Back in 2009, Stephen Strasburg was considered the best player in the Major League Draft. He threw upwards of 100 miles per hour and was dominating the collegiate ranks playing for Tony Gwynn at San Diego State University. With other notable pitchers like Mike Leake, Jacob Turner, Mike Minor, Drew Storen, and Shelby Miller (as well as a guy named Mike Trout), Strasburg was the can’t miss prospect whom the Nationals took with the first overall pick.
While Strasburg made his impressive debut in 2010, he had Tommy John surgery the following season before coming back in 2012. That year he was placed on a limit for innings pitched, as the team wanted to conserve Strasburg after the operation for future seasons of good health. This seemed to have backfired for Washington, as they lost in the playoffs with their ace watching from a TV the entirety of the playoffs.
That season, Strasburg tossed 159.1 innings with 197 strikeouts and a 3.16 ERA – not bad for a guy who was under the knife a year before. This past season, he was able to up his innings to 183 after not being on a pitch count mandated by the front office. He had less strikeouts but also a lower ERA at 3.00. With a full season under his belt after the surgery, Strasburg showed he still has the ability to pitch, although he did go through a tough stretch of consistently bad pitching.
Assuming that he gets over those long lapses of bad outings, Strasburg looks poised to become one of the league leaders in innings pitched, which would mean good things for the Nationals and their bullpen. At 25, he is still a very young player who could compete for Cy Young awards and possibly an MVP. Yes, I said an MVP.
The reason Strasburg has such high potential is that he closely resembles another dominant pitcher in baseball in Justin Verlander. Strasburg is 6’5” and 200 pounds. Verlander is 6’5” and 225 pounds. As a 23 and 24-year-old, Strasburg threw 159.1 and 183 innings respectively, while at the same ages Verlander threw 186 and 201.2 innings. Verlander hasn’t thrown under 200 innings since he was 23 back in 2006.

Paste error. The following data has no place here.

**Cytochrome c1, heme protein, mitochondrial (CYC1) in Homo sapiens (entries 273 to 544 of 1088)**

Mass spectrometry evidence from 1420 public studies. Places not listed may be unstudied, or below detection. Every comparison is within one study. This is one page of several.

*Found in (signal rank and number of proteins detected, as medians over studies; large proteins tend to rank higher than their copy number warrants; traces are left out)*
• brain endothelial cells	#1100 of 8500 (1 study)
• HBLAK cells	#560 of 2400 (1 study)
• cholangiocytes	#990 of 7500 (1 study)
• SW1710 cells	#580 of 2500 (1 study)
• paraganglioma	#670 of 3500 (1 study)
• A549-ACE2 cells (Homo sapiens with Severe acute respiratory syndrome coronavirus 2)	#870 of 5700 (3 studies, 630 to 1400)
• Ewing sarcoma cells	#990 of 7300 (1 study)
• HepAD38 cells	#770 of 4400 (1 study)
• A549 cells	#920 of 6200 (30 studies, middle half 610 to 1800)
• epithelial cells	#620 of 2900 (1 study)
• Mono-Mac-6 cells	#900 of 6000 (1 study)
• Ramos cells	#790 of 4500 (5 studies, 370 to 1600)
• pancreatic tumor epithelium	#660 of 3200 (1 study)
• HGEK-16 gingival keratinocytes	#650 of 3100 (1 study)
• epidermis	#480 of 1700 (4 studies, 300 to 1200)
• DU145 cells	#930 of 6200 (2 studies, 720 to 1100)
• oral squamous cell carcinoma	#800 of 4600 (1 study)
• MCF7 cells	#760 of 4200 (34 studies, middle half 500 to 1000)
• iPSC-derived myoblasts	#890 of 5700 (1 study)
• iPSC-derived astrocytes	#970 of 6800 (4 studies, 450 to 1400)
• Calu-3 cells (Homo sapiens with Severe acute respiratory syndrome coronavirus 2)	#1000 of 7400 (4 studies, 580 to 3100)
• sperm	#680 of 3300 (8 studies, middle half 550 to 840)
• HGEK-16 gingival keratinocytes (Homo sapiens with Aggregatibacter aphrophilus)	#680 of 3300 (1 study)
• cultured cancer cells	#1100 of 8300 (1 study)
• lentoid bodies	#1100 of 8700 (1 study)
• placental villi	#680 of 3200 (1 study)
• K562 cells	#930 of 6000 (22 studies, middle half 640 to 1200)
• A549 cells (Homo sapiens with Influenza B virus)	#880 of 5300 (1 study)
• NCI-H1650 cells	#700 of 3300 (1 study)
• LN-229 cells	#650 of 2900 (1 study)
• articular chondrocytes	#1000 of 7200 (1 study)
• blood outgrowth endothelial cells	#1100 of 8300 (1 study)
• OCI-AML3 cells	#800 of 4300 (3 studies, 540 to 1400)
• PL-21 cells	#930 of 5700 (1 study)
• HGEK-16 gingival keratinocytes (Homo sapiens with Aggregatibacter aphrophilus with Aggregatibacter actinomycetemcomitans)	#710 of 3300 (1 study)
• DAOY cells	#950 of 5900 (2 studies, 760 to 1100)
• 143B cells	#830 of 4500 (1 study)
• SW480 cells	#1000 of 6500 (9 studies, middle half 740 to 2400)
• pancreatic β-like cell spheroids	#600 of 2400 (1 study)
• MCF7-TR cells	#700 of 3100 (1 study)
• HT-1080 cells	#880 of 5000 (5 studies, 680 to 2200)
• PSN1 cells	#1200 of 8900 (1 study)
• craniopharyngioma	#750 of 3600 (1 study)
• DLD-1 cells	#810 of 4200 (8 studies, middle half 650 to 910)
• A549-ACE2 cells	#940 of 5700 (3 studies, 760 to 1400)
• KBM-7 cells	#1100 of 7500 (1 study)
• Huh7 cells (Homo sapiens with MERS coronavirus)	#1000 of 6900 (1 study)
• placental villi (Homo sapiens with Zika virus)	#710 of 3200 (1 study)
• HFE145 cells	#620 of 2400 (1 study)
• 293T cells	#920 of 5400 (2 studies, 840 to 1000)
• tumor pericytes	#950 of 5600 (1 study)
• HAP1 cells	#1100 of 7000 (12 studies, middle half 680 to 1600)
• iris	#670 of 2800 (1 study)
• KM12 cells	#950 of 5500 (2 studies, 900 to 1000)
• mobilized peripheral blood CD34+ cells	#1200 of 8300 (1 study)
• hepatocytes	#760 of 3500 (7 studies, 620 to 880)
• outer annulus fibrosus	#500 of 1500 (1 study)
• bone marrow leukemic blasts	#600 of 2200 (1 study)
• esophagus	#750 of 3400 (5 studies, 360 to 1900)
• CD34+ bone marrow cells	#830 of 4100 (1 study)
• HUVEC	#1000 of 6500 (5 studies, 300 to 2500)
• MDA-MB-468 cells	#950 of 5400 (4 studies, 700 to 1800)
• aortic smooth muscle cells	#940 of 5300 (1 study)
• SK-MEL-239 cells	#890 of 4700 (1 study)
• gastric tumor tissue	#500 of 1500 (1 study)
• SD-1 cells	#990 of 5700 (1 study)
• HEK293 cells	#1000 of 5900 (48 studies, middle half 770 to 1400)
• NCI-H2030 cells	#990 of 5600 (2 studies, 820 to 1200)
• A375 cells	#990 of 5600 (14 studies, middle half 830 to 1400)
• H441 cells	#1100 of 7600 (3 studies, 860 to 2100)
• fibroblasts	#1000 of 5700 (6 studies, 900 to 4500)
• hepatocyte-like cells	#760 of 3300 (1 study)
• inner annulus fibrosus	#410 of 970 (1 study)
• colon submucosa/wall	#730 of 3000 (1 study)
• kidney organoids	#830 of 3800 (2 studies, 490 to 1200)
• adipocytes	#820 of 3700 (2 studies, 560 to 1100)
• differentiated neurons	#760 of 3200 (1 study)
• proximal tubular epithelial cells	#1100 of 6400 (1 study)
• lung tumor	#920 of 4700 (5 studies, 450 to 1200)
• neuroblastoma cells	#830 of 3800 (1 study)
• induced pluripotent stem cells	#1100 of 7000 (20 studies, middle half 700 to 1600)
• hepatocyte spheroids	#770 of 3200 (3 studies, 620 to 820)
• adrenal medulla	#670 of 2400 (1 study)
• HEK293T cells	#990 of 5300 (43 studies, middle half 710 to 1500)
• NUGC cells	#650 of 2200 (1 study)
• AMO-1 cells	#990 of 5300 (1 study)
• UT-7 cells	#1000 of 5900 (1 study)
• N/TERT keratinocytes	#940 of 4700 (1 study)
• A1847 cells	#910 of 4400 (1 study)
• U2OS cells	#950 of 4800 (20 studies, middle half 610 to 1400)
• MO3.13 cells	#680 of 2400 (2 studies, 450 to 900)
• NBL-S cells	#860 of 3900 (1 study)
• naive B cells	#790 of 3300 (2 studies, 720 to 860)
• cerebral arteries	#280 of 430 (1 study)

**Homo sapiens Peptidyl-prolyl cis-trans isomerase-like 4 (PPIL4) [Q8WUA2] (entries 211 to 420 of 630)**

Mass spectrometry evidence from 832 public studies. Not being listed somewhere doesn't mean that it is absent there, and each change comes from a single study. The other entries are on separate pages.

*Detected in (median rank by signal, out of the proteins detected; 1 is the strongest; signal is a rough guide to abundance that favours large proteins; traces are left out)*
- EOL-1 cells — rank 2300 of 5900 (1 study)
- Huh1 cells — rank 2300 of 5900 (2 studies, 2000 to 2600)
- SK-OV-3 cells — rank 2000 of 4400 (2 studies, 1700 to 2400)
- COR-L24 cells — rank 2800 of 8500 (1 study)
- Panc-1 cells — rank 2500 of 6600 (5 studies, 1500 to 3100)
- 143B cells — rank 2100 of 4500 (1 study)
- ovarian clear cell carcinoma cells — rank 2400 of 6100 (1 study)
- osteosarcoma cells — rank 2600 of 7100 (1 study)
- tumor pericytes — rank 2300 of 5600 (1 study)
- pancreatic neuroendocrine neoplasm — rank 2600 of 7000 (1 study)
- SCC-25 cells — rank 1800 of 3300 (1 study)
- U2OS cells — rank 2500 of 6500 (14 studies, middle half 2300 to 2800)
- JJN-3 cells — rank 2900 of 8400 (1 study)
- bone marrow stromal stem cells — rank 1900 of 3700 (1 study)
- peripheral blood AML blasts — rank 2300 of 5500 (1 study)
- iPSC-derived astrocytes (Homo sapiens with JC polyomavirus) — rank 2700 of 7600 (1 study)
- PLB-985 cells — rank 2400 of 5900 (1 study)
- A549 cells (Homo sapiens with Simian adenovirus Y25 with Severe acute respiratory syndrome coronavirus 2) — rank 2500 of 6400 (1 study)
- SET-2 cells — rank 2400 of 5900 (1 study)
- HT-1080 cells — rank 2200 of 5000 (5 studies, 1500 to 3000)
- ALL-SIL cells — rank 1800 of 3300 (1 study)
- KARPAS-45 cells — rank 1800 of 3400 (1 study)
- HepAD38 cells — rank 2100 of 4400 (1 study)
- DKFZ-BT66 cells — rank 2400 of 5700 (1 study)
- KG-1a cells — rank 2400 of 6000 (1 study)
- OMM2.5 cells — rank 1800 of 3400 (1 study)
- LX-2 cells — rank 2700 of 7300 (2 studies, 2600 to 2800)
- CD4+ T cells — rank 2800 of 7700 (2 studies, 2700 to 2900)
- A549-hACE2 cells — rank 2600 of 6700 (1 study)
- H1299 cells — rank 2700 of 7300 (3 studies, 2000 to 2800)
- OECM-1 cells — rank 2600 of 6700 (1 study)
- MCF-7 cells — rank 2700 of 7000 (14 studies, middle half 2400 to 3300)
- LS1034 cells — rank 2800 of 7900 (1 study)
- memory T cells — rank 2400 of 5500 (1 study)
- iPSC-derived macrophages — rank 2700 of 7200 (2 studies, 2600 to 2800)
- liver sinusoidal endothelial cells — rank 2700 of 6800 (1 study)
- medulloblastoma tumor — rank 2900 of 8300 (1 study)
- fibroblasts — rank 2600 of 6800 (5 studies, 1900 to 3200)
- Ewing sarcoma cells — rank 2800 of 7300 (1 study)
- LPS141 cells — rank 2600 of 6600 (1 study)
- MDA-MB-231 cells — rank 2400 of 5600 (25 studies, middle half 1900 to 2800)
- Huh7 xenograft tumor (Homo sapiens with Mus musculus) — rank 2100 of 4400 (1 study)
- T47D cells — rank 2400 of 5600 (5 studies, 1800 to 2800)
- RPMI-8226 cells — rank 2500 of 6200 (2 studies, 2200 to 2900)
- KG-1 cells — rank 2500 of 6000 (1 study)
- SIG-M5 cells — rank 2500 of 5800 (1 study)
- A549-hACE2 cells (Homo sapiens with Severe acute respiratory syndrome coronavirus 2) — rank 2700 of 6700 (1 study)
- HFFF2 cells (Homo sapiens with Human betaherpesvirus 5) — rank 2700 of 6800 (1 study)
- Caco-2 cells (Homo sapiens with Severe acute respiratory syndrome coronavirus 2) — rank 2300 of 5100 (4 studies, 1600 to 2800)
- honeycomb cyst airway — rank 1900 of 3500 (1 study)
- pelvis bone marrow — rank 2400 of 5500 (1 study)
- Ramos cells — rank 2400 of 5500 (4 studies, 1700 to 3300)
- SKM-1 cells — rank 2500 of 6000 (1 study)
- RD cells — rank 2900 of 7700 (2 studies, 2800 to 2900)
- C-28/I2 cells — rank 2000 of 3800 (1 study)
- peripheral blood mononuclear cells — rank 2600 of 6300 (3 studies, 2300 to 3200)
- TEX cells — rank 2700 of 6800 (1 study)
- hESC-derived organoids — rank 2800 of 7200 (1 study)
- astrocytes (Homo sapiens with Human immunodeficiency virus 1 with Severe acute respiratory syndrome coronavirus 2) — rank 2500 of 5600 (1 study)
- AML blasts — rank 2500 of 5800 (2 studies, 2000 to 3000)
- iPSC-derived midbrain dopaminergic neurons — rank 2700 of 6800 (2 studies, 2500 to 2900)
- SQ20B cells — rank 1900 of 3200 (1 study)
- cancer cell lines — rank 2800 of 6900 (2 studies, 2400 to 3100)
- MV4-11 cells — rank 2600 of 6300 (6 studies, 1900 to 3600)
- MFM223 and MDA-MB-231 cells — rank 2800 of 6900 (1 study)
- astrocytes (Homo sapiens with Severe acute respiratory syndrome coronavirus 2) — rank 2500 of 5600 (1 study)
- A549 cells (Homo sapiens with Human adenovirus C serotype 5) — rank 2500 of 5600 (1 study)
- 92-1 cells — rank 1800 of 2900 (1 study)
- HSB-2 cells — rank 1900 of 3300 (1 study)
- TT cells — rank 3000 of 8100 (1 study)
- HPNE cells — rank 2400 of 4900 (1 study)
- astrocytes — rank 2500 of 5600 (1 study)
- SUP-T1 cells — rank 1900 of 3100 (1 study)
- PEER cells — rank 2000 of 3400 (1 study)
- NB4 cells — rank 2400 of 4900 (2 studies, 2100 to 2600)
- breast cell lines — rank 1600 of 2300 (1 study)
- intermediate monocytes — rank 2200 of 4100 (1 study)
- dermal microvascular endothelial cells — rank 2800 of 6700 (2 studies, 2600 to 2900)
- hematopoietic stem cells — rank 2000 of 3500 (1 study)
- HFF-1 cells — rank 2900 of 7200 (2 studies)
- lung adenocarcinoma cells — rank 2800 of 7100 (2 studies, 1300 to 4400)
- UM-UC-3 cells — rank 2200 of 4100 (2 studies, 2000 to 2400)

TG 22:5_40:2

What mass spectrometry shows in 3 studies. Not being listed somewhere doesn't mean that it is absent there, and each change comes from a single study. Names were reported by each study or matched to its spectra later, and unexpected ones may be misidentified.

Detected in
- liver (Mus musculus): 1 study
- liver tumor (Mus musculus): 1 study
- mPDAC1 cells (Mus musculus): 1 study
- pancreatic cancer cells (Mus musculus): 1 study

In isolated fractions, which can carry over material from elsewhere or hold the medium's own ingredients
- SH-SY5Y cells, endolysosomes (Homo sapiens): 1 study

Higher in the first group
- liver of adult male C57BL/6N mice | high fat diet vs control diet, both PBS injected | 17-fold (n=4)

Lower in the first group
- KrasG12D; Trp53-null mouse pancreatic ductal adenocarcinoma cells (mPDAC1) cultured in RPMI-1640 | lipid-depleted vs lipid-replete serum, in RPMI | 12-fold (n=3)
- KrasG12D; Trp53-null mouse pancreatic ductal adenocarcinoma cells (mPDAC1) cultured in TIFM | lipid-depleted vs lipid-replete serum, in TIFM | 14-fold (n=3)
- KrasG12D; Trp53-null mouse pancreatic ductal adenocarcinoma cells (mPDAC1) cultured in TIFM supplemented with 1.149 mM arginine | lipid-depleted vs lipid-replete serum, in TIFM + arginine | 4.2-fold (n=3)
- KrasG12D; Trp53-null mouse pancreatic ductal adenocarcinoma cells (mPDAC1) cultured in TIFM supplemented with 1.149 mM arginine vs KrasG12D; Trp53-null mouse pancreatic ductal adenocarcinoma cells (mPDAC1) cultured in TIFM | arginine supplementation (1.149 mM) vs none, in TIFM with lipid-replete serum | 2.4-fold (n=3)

They both throw extremely hard and have nasty breaking pitches, although any breaking pitch would be hard to hit after seeing a fastball in the triple digits.
This comparison means nothing if Strasburg gets injured again and gets put on another leash, but if Matt Williams lets him loose to do what he is paid to do, Strasburg might become the next Verlander. Their numbers mirror each other through each of their first seasons in the Majors. The Tigers went to the World Series in Verlander’s first full season. The Nationals might have done the same had they let Strasburg finish out the season he came back from surgery. The Nationals are very similar in terms of playing ability to that of the Tigers from 2006 onward.
The biggest point is that while Verlander became the face of Detroit alongside Miguel Cabrera, Stephen Strasburg needs to become the face of the Nationals alongside Bryce Harper. You might think that he already is, but I would take Gio Gonzalez to start over Strasburg in a given game as of right now. By getting a few seasons at the 200 innings pitched mark, Strasburg will know what it feels like to go the distance year in and year out and be able to better contribute to his team. 190 strikeouts might be good, but 220 strikeouts are even better; that’s 10 innings worth of strike outs.
The Nationals are built to win now. They aren’t getting top draft picks anymore, and the ones they did have reached the Majors. Whether it is management holding him back or confusion in his own head with mechanics, someone needs to get Strasburg on the mound for as much as he can throw. He has the talent. He has the potential. Now he needs the statistics to back it up.